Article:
If they fail to do so, they could face fines and find it harder to evict tenants.

The new rules are part of the Localism Act, which redefines the way landlords should protect the deposits given to them by their tenants.

Tenancy deposit schemes were originally introduced in 2007. Under that system,
landlords had to protect a tenant’s deposit with a registered scheme within 14
days of the tenancy start date.

If they failed to do so, they could be fined up to three times the amount of the

However, subsequent court cases watered down the effect of the regulations. It meant that if a tenant discovered that his deposit had not been placed with a scheme, the landlord could sometimes avoid penalties by rectifying the mistake before the court hearing took place.

The n
ew rules take away that safety net. The landlord can no longer expect to escape punishment by complying retrospectively.

The tenant can bring a claim from day 31 onwards if the conditions have not been met so there is no time to waste.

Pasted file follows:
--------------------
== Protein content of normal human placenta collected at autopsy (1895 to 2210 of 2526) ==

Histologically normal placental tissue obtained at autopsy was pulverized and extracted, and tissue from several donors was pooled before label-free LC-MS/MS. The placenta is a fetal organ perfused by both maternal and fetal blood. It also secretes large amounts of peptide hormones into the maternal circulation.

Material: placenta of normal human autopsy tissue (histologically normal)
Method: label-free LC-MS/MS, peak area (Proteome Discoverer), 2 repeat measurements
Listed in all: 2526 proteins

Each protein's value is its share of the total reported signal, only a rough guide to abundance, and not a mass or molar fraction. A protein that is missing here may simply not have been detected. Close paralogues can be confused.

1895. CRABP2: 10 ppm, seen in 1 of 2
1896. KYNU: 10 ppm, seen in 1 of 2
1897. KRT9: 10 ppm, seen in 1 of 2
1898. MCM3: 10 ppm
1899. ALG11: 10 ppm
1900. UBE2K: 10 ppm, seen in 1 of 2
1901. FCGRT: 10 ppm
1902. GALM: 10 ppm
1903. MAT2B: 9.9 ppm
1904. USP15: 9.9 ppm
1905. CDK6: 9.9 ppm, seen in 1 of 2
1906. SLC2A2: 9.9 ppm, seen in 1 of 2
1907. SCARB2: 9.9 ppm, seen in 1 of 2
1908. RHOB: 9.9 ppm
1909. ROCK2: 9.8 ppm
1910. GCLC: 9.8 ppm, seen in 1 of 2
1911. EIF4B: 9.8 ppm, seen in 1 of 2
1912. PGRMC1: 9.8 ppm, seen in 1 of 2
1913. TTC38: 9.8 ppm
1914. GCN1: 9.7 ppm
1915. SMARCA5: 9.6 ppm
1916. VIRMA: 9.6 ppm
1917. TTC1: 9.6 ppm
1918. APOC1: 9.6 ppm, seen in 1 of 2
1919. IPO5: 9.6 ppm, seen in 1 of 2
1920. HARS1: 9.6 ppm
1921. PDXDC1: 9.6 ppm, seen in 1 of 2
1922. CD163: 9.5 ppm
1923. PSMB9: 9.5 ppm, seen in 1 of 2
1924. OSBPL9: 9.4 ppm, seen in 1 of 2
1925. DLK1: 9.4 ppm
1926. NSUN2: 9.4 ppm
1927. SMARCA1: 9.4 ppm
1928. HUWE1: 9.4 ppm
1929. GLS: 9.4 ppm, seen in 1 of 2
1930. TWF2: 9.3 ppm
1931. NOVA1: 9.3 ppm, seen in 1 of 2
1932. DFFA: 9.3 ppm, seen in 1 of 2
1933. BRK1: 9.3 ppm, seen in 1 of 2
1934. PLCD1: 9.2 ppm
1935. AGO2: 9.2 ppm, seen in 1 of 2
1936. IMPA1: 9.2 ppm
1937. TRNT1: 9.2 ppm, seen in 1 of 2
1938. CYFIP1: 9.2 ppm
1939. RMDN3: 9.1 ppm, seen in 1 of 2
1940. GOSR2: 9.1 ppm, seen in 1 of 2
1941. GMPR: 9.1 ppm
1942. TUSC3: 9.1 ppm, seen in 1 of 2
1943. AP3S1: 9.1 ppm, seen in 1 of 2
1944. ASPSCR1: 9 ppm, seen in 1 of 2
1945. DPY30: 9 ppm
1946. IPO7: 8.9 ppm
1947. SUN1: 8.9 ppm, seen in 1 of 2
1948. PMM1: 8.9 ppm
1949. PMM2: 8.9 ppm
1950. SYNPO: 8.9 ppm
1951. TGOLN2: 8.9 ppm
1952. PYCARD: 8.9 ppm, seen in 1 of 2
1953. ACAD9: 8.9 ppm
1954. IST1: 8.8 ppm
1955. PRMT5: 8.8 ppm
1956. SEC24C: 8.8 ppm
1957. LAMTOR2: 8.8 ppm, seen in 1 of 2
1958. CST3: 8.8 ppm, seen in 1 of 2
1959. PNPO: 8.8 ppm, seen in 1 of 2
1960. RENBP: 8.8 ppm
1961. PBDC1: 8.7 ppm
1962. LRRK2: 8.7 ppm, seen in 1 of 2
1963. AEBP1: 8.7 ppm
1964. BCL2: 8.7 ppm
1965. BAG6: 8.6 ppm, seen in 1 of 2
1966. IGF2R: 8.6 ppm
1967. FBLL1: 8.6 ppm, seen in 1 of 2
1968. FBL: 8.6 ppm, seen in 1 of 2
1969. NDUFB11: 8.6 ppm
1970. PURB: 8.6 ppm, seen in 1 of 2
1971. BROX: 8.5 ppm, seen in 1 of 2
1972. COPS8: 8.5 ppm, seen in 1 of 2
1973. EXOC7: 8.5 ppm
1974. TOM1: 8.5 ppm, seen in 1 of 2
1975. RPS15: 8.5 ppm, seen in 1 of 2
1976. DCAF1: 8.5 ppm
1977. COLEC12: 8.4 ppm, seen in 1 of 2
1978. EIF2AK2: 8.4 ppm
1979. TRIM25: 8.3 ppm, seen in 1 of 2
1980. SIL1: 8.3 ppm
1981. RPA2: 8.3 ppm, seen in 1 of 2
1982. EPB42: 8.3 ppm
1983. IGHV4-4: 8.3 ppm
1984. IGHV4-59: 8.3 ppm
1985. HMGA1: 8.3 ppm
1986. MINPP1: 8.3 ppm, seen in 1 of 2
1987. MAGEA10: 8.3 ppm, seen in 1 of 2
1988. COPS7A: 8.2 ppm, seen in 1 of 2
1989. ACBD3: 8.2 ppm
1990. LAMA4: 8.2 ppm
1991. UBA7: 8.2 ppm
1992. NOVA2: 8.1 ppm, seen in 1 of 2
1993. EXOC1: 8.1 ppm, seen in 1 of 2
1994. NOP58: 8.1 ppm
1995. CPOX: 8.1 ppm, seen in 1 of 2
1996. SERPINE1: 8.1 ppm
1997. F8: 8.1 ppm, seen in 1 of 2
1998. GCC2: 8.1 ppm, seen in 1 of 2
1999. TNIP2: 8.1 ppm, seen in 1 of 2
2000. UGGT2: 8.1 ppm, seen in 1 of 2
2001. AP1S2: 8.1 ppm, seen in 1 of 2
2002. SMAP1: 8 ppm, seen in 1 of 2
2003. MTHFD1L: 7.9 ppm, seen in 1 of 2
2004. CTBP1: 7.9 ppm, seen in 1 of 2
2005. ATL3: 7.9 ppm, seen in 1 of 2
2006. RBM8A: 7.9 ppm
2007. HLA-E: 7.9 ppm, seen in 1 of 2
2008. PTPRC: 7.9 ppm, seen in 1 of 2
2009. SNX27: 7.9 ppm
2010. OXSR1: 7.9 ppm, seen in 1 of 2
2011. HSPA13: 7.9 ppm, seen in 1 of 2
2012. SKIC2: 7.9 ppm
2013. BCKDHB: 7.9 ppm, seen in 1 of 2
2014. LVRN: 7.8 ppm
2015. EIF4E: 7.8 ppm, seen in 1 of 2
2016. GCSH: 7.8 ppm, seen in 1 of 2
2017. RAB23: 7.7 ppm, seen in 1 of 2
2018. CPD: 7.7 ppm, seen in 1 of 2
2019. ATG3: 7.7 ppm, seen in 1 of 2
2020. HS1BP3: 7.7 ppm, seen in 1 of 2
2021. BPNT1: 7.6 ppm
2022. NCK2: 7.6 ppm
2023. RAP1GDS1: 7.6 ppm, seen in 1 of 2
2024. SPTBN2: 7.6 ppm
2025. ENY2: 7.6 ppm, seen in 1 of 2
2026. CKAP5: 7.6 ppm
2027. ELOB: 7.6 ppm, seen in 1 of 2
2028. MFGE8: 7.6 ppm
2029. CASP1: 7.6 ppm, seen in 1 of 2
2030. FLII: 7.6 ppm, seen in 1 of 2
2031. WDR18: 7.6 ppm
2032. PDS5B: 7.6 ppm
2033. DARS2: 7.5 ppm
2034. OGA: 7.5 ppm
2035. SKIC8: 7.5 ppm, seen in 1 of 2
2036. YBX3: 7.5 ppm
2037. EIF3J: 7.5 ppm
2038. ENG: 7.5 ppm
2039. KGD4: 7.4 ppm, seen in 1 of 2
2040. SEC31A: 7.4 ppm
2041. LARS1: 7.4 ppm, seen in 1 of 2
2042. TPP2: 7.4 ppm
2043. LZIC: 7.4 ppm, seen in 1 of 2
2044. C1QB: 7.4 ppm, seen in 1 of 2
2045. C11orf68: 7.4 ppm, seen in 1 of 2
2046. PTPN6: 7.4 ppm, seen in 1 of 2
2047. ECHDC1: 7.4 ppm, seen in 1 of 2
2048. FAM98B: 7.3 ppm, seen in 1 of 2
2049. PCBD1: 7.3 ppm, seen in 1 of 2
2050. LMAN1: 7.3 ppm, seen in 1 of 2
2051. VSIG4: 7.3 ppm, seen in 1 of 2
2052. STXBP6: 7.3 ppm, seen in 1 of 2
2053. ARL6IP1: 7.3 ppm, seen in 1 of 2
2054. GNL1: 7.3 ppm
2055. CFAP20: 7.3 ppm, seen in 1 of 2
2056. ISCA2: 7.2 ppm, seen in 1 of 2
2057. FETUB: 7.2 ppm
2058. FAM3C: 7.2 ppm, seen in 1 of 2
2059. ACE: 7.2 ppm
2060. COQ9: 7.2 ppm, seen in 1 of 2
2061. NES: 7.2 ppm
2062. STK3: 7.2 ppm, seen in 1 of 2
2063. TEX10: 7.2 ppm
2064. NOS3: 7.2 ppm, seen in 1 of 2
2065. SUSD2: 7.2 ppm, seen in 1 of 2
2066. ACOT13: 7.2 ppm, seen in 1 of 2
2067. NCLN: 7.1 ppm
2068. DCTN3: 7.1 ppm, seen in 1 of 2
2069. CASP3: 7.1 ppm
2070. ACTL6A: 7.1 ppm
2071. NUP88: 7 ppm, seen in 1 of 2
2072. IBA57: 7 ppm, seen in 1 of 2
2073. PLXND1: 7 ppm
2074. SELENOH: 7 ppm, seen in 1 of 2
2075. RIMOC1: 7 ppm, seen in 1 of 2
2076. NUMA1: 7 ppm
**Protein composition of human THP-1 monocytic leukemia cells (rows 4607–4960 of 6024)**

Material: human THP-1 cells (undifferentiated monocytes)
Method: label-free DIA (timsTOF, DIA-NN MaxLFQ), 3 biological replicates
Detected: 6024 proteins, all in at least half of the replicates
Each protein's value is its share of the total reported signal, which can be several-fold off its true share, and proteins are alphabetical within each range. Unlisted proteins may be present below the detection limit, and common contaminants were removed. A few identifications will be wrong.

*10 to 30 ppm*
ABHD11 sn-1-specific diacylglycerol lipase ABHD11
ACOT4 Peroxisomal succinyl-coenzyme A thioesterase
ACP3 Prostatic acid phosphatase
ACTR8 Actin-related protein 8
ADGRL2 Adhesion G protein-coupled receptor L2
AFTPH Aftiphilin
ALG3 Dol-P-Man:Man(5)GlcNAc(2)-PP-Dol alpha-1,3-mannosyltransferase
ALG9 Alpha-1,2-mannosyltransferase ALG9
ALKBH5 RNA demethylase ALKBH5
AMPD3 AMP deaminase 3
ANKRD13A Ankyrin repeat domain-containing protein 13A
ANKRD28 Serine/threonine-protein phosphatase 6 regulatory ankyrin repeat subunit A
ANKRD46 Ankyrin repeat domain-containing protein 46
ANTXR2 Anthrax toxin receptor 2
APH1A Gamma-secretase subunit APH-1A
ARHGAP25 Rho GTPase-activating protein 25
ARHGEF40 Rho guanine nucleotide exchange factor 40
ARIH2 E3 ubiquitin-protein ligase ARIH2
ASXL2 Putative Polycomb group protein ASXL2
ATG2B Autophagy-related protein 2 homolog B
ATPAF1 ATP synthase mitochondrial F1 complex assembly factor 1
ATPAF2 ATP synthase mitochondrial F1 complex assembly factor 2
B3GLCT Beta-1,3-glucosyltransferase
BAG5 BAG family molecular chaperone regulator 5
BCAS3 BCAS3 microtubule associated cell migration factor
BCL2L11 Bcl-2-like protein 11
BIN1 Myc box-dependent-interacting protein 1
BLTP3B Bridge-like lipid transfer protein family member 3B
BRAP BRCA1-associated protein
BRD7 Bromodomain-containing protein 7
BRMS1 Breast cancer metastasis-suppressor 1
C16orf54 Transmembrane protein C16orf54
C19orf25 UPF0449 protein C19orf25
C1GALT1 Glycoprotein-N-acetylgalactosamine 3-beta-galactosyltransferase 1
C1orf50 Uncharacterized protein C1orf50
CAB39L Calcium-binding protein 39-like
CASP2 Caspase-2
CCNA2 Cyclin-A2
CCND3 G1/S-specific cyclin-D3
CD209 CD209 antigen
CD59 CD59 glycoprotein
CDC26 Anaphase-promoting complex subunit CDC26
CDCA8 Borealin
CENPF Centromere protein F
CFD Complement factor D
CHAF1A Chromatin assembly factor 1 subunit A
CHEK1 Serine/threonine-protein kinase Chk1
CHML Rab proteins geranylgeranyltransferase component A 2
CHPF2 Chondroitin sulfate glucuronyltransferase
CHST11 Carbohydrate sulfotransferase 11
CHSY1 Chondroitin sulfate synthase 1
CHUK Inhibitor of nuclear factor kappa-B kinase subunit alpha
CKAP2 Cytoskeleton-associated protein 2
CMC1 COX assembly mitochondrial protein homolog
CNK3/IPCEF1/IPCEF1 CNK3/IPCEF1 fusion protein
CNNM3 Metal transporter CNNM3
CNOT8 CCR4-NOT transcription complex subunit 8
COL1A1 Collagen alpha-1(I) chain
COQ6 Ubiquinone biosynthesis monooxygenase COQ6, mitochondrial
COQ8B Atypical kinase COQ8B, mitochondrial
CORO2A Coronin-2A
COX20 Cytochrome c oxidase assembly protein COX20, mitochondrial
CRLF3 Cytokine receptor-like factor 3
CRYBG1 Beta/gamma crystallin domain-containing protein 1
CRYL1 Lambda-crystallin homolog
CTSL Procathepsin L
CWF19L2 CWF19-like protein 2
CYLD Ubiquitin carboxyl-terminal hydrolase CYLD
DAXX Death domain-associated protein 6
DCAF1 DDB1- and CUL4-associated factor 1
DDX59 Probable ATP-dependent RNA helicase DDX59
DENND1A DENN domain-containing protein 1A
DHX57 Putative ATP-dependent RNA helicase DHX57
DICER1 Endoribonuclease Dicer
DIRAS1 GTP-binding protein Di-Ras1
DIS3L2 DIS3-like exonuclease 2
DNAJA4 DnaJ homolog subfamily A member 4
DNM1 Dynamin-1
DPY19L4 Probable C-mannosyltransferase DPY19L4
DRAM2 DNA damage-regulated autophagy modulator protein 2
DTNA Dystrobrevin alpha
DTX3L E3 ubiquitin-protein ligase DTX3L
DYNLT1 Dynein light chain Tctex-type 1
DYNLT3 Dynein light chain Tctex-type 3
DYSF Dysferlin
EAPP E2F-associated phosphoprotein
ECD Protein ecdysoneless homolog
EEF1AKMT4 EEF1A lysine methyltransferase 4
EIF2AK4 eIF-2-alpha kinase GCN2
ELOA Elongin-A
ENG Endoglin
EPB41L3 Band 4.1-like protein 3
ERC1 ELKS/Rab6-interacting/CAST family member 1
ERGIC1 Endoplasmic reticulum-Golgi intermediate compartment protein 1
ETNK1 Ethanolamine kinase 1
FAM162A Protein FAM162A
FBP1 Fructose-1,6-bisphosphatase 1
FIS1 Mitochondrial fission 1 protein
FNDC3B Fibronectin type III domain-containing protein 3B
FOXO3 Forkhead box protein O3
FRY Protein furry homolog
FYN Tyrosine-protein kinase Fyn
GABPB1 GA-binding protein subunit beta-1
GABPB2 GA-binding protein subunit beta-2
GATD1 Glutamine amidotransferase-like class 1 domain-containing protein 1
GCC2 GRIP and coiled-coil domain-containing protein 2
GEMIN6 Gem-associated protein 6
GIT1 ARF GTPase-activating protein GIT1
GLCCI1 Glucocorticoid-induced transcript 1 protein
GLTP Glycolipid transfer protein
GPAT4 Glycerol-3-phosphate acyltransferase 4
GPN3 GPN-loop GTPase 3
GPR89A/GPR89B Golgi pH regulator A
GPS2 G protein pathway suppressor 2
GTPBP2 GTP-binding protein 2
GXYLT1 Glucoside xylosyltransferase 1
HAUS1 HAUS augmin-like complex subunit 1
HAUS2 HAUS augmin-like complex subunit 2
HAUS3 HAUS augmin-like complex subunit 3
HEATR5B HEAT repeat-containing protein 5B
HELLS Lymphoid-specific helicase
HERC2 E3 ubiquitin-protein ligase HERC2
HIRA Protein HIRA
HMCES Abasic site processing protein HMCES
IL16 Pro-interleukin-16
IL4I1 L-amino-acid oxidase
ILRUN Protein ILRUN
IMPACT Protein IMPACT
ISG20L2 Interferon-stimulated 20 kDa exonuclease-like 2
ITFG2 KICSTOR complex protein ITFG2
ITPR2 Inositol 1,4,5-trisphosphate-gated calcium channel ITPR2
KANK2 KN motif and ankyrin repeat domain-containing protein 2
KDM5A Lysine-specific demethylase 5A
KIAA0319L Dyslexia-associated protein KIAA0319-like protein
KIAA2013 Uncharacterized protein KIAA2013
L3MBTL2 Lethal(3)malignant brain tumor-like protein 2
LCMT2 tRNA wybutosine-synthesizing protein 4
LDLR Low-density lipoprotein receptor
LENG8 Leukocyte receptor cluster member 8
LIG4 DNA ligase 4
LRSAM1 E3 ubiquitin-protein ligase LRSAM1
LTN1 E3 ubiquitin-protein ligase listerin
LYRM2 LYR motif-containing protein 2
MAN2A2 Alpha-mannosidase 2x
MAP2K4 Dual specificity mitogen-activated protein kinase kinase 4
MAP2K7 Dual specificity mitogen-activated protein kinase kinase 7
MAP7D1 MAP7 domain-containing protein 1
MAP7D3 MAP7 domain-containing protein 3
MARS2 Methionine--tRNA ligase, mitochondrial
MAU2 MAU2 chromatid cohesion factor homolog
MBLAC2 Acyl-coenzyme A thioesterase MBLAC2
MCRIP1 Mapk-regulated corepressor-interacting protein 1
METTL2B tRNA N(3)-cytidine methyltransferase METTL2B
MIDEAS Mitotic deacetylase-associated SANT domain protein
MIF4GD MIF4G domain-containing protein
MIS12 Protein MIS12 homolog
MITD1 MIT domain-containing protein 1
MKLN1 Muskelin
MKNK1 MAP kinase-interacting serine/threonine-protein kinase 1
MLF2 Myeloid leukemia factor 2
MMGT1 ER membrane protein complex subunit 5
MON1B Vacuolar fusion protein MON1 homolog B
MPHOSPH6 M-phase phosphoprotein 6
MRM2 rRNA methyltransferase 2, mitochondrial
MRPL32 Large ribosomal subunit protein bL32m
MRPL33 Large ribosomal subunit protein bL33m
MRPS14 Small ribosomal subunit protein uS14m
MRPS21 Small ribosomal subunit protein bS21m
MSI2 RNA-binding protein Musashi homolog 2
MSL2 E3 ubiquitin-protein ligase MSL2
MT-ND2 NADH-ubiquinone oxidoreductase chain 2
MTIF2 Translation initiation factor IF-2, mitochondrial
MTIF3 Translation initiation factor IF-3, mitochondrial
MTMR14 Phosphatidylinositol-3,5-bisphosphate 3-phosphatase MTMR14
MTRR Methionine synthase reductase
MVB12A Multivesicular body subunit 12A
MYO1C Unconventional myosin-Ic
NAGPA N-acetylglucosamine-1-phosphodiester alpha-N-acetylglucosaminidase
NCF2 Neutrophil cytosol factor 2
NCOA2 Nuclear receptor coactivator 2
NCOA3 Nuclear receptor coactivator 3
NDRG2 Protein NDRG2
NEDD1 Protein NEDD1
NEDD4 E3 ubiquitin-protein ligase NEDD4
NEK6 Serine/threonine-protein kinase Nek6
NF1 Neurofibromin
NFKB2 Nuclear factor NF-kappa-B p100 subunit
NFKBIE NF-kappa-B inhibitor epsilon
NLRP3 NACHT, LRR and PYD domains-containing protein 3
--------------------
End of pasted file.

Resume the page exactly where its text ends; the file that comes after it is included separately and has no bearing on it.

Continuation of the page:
Landlords should also realise that they can’t rely on Section 21 notices to evict tenants if they fail to comply with the tenancy deposit scheme requirements.

The one good piece of news for landlords is that they now have 30 days to protect a deposit for a tenancy begun after 6th April this year instead of just 14 days as required under the original system.

The deadline for compliance for tenancies begun before 6th April is 6th May.

Landlords who fail to comply by that date run the risk of penalties and should act as quickly as possible to protect themselves.

Please contact us if you would like more information about the issues raised in this article or any aspect of commercial prope
rty law.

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